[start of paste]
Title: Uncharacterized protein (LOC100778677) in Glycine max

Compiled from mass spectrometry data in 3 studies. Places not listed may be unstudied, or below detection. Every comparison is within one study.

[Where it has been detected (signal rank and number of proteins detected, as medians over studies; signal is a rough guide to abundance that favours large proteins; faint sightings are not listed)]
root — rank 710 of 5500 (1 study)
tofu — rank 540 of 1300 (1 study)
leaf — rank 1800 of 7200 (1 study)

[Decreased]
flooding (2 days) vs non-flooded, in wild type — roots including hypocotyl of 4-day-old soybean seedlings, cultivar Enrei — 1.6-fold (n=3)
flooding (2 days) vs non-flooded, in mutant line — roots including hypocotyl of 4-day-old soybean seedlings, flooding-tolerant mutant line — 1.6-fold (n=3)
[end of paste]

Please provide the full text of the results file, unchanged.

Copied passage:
Title: Uncharacterized protein (LOC100778677) in Glycine max

Compiled from mass spectrometry data in 3 studies. Places not listed may be unstudied, or below detection. Every comparison is within one study.

[Where it has been detected (signal rank and number of proteins detected, as medians over studies; signal is a rough guide to abundance that favours large proteins; faint sightings are not listed)]
root — rank 710 of 5500 (1 study)
tofu — rank 540 of 1300 (1 study)
leaf — rank 1800 of 7200 (1 study)

[Decreased]
flooding (2 days) vs non-flooded, in wild type — roots including hypocotyl of 4-day-old soybean seedlings, cultivar Enrei — 1.6-fold (n=3)
flooding (2 days) vs non-flooded, in mutant line — roots including hypocotyl of 4-day-old soybean seedlings, flooding-tolerant mutant line — 1.6-fold (n=3)